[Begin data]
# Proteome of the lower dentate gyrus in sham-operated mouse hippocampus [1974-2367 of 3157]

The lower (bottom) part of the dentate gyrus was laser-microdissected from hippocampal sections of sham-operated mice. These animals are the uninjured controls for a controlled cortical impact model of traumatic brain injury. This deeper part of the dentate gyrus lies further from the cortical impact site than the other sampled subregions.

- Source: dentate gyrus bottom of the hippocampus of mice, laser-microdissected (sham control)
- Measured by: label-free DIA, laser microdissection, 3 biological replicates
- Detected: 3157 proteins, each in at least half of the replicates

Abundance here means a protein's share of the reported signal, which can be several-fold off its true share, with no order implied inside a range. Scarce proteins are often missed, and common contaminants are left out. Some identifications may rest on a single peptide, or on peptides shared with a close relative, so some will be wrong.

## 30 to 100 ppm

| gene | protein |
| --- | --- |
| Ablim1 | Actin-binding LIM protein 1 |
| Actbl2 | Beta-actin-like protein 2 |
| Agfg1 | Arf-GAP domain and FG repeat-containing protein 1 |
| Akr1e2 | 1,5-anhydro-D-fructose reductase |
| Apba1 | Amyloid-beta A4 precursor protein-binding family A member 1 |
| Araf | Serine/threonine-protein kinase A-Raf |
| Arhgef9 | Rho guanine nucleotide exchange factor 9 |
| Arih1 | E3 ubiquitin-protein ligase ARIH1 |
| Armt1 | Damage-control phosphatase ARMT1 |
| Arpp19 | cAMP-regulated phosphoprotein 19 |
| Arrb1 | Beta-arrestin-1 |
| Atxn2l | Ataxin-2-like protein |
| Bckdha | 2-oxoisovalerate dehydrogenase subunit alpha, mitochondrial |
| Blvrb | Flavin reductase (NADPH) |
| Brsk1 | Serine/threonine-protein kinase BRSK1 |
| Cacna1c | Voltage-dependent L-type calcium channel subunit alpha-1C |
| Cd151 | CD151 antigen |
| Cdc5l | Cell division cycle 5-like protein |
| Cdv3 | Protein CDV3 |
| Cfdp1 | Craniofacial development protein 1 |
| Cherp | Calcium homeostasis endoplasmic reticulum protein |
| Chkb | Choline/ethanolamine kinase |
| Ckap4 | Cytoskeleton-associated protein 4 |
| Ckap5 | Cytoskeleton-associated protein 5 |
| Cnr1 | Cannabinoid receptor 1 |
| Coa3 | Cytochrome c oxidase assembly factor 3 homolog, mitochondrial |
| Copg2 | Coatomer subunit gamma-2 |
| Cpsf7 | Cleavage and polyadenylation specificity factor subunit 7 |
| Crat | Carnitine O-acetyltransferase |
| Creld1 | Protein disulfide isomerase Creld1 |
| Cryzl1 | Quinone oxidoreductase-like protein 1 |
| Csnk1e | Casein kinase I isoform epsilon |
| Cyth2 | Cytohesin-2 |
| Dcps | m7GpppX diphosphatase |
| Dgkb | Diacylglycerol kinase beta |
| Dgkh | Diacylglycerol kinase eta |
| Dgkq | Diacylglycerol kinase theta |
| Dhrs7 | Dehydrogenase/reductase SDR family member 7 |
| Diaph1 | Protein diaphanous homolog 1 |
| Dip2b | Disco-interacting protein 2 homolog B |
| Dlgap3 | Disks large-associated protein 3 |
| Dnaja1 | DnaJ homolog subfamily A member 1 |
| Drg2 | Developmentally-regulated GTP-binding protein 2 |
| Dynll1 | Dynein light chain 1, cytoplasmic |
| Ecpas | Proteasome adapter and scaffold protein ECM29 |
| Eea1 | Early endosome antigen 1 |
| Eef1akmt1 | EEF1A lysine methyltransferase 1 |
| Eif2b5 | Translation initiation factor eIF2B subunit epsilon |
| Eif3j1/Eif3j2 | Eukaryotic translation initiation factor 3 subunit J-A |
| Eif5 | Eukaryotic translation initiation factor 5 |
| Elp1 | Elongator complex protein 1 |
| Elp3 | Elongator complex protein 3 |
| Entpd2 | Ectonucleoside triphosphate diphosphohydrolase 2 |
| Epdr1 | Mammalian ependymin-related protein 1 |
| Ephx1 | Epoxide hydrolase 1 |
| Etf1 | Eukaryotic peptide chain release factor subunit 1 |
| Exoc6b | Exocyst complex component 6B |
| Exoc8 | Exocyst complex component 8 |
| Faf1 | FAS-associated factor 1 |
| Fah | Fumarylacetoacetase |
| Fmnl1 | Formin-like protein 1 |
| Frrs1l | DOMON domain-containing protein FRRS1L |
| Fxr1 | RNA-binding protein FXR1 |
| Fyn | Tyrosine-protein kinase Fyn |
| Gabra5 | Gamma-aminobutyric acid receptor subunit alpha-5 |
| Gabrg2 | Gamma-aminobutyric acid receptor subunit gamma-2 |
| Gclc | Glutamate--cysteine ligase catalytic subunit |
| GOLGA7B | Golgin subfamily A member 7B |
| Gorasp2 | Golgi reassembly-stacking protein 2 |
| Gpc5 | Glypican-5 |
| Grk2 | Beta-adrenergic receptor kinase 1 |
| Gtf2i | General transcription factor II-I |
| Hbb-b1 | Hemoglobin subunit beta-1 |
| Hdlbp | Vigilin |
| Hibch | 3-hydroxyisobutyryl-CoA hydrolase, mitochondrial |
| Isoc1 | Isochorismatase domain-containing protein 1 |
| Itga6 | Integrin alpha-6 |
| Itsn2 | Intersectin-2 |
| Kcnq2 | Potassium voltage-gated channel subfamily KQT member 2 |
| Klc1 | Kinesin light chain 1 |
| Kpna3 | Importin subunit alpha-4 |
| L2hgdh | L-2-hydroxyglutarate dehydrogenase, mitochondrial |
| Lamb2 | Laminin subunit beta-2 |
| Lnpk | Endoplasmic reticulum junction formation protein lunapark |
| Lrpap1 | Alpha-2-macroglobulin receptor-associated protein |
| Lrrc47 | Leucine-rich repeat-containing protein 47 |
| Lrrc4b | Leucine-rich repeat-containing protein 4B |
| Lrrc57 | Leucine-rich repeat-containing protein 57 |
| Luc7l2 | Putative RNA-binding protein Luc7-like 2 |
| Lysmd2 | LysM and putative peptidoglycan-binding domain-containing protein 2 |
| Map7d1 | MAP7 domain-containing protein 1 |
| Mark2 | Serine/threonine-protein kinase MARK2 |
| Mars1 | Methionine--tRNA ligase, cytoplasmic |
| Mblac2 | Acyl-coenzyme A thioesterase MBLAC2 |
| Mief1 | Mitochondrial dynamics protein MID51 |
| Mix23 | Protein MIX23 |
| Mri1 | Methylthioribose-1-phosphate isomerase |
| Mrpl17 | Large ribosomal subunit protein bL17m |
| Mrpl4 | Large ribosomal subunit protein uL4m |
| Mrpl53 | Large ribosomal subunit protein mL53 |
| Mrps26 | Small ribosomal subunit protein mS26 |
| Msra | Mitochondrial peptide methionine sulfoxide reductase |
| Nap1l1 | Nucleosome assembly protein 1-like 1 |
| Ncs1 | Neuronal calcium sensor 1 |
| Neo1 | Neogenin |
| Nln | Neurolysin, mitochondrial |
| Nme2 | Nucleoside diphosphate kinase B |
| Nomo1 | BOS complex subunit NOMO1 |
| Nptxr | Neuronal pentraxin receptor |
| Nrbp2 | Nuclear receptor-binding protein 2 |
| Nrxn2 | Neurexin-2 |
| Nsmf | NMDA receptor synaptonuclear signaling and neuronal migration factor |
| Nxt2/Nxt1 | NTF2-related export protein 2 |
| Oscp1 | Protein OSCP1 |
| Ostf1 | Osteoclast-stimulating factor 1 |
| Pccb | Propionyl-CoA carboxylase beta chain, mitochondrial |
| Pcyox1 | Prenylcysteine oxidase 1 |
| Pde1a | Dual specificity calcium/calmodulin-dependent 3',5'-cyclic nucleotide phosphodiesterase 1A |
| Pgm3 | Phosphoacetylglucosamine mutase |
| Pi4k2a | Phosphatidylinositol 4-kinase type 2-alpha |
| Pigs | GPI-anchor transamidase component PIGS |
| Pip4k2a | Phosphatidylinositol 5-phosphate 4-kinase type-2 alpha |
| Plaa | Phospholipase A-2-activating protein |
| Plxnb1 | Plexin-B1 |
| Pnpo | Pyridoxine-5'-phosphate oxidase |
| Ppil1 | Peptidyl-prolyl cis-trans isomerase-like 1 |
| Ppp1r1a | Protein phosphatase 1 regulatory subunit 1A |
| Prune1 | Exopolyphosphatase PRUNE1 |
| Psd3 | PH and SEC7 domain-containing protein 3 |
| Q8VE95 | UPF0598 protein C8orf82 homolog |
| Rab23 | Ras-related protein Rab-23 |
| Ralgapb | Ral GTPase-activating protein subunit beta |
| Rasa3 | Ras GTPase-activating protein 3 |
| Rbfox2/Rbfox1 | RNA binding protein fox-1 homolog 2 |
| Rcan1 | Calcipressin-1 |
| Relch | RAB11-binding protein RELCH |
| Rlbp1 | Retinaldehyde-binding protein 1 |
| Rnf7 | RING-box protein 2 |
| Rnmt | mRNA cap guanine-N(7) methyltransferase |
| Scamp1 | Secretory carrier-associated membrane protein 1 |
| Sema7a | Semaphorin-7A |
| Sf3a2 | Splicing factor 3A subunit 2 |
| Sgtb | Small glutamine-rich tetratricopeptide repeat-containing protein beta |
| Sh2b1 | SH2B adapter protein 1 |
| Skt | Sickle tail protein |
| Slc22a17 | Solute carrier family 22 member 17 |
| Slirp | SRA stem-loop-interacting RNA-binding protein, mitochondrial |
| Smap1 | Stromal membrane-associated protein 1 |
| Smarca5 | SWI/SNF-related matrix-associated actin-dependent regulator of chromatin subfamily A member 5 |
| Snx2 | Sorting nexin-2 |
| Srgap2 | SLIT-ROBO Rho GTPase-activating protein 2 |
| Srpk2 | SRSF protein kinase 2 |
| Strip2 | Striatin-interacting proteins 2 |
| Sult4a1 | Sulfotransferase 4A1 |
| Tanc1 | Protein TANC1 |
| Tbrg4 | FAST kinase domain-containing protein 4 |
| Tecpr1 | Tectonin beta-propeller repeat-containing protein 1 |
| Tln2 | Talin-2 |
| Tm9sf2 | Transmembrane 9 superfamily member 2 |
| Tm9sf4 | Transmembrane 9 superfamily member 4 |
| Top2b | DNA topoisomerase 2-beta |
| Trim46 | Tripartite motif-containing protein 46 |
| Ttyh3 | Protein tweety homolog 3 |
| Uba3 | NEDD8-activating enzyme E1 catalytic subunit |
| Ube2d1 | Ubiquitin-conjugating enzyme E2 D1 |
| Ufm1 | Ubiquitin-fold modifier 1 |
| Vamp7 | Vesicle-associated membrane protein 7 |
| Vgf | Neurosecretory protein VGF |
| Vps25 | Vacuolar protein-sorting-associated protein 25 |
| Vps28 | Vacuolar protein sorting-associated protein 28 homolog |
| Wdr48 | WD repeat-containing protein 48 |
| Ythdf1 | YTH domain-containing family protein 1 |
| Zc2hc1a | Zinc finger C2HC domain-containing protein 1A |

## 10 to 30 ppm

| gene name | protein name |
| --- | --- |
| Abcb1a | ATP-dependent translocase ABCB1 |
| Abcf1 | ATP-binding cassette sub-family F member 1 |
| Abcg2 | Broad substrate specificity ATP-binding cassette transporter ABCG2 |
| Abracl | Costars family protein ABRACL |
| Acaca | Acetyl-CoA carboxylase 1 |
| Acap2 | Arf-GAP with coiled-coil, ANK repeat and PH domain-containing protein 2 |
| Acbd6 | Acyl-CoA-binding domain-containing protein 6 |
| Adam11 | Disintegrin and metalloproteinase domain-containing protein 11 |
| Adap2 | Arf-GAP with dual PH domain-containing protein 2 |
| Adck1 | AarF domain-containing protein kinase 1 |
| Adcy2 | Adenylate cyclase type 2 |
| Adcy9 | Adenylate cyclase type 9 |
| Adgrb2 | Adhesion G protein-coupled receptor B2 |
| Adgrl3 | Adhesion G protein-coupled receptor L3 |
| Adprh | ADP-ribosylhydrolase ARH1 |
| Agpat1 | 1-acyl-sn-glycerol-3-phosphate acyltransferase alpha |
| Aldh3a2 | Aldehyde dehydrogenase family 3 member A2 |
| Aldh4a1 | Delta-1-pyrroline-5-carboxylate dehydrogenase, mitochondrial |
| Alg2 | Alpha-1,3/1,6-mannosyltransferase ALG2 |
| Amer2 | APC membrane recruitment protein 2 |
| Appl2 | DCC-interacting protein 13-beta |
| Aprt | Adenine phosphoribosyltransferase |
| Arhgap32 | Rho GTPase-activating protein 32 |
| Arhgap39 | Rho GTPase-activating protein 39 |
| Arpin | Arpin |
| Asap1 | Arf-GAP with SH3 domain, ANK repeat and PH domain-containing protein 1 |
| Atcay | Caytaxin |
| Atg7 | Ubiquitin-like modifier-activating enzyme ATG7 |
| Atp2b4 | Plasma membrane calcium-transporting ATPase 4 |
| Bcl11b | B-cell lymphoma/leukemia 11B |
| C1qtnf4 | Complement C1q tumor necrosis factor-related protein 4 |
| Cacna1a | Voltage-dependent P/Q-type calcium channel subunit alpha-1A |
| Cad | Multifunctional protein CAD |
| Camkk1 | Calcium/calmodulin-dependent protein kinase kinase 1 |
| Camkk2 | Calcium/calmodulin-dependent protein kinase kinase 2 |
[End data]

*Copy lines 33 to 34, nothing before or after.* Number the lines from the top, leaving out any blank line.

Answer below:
| Ckap5 | Cytoskeleton-associated protein 5 |
| Cnr1 | Cannabinoid receptor 1 |